The Information Commissioner’s Office (ICO) has found the West Berkshire Council in breach of the Data Protection Act (DPA) after the council lost an unprotected USB drive containing personal information on children.

This is the second data security incident reported by the council within six months, although the ICO said that the first incident was resolved informally.

In the latest incident, the USB drive, which was not encrypted or password protected, contained a range of information on the children, including their ethnicity and details about their physical or mental health.

On investigation, the ICO found that although the council had introduced encrypted USB drives in 2006, some employees were still using unsecured devices. It also found that staff did not receive appropriate training in data protection issues and that the council did not have adequate compliance monitoring policies in place.

The unprotected device had been used by an employee in the council’s social work department since 2005, and was lost in March.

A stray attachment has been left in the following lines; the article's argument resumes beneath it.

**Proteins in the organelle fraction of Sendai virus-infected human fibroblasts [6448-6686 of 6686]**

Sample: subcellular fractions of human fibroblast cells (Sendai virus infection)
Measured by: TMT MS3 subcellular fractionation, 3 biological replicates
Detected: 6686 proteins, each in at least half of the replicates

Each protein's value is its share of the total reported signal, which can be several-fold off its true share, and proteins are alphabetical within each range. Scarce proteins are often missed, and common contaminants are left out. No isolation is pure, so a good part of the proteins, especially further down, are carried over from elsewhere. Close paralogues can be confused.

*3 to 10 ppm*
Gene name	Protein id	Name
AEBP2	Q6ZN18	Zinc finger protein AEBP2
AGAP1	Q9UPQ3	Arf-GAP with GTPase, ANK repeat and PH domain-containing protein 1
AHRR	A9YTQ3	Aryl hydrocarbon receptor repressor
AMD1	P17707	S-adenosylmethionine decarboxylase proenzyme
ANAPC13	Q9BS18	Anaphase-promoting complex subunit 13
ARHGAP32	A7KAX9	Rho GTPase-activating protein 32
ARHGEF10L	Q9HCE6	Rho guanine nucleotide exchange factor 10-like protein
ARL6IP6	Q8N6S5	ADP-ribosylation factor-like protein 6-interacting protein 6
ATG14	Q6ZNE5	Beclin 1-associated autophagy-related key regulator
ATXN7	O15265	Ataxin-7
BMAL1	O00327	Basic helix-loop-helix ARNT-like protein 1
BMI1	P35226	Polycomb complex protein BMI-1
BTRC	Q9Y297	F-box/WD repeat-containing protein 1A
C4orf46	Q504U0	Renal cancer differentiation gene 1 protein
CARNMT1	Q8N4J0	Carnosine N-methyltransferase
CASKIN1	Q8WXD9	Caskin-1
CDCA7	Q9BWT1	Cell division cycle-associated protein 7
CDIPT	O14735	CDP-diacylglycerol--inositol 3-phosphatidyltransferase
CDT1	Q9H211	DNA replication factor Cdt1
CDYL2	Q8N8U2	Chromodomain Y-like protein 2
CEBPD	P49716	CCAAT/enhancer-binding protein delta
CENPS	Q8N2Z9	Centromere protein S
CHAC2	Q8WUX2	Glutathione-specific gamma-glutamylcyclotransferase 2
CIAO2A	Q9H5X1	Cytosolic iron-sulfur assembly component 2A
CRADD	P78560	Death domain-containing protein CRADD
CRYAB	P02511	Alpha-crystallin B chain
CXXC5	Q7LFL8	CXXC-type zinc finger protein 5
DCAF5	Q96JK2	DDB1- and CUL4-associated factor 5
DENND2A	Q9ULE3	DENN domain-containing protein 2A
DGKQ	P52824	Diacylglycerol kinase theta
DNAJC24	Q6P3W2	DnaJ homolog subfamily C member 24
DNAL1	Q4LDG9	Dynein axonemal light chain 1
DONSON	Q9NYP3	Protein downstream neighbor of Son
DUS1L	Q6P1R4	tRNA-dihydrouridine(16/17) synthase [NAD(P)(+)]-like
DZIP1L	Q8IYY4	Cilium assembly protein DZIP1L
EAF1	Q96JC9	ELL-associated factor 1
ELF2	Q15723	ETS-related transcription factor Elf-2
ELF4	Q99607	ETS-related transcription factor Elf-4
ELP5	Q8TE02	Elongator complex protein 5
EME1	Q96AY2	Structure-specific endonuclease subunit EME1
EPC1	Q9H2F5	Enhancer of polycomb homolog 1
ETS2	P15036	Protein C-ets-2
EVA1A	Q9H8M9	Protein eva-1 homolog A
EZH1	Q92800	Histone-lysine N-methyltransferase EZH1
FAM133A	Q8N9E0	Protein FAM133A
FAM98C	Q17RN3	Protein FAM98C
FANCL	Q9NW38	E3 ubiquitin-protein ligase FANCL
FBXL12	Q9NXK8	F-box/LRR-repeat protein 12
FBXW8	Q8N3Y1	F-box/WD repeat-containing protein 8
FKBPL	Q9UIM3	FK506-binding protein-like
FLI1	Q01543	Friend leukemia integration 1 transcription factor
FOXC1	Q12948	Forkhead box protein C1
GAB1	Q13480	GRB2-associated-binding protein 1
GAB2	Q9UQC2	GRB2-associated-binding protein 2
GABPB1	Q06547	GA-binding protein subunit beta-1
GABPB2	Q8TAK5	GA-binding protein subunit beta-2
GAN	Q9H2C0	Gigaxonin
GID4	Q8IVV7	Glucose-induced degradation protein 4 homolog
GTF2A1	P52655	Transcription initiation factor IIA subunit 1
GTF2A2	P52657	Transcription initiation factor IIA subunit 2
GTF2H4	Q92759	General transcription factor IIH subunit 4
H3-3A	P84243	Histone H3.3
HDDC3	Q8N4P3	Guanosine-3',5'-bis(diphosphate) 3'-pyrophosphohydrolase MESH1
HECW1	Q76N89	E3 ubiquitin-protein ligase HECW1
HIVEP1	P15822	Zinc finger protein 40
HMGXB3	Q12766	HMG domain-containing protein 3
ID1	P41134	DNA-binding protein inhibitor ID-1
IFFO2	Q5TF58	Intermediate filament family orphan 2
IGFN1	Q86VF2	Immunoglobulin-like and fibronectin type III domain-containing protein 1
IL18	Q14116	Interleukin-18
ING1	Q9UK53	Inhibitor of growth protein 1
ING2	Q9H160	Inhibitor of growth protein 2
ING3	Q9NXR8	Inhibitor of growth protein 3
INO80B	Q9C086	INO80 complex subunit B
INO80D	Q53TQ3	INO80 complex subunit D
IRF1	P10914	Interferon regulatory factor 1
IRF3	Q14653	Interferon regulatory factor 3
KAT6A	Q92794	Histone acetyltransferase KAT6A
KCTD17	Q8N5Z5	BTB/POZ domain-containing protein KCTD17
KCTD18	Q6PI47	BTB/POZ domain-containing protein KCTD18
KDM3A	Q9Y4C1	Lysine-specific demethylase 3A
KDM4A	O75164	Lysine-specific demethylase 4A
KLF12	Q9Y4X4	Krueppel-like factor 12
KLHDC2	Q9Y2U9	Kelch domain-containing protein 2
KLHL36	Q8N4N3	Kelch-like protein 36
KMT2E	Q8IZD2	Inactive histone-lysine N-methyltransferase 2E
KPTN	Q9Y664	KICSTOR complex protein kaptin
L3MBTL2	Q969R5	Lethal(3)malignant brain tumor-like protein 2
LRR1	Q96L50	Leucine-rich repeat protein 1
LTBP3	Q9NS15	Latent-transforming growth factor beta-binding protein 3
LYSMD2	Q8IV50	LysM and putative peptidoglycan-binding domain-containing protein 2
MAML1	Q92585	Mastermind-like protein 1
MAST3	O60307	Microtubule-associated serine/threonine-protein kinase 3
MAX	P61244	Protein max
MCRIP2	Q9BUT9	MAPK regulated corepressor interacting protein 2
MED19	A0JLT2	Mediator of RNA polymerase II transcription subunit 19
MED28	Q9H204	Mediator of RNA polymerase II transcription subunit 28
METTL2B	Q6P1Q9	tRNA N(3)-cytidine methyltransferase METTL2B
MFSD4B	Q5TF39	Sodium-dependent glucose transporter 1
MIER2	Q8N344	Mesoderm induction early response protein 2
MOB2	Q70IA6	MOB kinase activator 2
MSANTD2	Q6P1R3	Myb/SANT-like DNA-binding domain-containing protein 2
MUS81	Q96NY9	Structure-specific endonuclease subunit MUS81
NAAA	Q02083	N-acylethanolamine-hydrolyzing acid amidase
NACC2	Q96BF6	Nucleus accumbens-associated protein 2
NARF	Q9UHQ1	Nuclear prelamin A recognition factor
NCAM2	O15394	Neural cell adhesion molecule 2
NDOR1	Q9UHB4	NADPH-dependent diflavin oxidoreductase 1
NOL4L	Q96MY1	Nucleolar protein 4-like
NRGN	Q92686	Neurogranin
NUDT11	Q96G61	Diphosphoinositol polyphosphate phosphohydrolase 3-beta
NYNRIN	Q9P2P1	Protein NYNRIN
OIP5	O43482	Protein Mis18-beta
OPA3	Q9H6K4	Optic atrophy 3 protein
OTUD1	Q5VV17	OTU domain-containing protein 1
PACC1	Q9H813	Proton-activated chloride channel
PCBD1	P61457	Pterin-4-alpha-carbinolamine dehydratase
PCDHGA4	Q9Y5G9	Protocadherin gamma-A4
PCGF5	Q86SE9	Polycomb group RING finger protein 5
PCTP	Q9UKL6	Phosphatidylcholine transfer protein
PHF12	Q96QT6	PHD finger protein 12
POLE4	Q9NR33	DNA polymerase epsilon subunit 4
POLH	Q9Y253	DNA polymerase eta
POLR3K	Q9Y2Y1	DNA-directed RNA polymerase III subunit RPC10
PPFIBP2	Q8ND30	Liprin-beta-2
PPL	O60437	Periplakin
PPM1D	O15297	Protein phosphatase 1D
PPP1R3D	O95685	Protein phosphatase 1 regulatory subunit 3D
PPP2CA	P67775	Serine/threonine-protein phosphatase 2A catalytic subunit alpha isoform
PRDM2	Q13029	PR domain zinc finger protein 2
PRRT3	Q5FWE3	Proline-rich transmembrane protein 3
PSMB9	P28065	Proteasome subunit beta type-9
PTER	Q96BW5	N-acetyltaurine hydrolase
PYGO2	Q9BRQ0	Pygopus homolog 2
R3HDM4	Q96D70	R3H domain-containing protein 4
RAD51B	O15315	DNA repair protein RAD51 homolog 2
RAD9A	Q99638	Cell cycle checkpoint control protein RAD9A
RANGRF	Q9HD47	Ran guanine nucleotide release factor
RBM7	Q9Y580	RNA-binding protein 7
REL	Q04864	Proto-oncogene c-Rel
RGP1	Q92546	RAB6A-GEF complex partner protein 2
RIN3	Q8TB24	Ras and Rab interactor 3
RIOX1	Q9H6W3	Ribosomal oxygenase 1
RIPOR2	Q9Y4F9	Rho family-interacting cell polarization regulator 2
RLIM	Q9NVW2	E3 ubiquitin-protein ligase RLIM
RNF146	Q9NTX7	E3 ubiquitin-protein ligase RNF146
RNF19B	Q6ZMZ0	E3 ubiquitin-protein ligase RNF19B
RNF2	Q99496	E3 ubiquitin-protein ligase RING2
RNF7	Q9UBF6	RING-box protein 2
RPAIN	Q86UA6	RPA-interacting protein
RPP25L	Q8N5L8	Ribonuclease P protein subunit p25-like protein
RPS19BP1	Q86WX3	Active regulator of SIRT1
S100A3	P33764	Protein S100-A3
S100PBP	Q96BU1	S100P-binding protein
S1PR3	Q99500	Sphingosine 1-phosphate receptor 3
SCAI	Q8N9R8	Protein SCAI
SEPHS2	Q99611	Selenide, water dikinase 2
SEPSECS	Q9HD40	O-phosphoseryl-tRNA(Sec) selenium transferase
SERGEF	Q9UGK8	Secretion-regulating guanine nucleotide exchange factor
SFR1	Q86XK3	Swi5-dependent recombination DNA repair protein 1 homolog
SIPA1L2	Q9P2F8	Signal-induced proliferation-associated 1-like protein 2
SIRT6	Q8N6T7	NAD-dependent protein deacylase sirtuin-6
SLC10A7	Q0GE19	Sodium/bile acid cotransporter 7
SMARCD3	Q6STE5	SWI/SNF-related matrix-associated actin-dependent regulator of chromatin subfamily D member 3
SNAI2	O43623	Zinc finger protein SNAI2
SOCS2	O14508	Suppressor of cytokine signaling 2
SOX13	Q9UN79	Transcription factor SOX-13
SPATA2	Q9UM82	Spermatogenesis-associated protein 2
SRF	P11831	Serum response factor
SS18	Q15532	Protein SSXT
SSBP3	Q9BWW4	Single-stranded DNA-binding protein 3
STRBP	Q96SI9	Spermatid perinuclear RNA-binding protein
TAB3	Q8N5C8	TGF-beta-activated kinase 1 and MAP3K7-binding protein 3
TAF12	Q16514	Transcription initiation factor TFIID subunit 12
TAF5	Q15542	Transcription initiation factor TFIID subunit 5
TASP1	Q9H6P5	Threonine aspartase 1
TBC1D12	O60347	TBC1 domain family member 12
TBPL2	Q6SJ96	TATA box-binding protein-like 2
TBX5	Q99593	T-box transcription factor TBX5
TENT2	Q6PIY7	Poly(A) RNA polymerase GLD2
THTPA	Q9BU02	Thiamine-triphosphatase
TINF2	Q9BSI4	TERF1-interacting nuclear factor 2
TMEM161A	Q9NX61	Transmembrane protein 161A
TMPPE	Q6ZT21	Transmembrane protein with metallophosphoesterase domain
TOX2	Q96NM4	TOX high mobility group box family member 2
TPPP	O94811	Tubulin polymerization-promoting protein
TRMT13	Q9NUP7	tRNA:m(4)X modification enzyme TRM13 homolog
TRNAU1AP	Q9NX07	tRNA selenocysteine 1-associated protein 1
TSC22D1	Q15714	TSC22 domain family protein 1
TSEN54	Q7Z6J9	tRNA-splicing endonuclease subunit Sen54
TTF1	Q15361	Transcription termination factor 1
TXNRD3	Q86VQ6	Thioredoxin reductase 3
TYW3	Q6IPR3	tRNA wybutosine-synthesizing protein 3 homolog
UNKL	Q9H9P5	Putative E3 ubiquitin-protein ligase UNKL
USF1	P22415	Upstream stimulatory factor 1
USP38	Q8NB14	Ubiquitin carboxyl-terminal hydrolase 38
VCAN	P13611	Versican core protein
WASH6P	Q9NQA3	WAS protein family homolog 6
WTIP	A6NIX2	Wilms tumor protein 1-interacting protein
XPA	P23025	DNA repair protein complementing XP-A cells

Nick Carter, chief executive of West Berkshire Council, has now signed a formal undertaking to ensure that all portable and mobile devices containing personal data are encrypted. The council will also provide training to staff on data protection and IT security issues.

Sally-Anne Poole, enforcement group manager at the ICO, said: “I am aware that staff have been provided with encrypted USB sticks since 2006, but older devices were not recalled.”

“It is essential that organisations ensure the correct safeguards are in place when storing and transferring personal information, especially when it concerns sensitive information relating to children.”

The number of data breaches reported to the ICO recently surpassed 1000, although the regulator has yet to exercise its power to impose financial penalties for breaches.

Councils have been responsible for a number of data breaches over the past 12 months, such as Wigan Council, which lost an unprotected laptop containing information on 43,000 children, and Manchester Council lost data on employees at local schools after the theft of two laptops.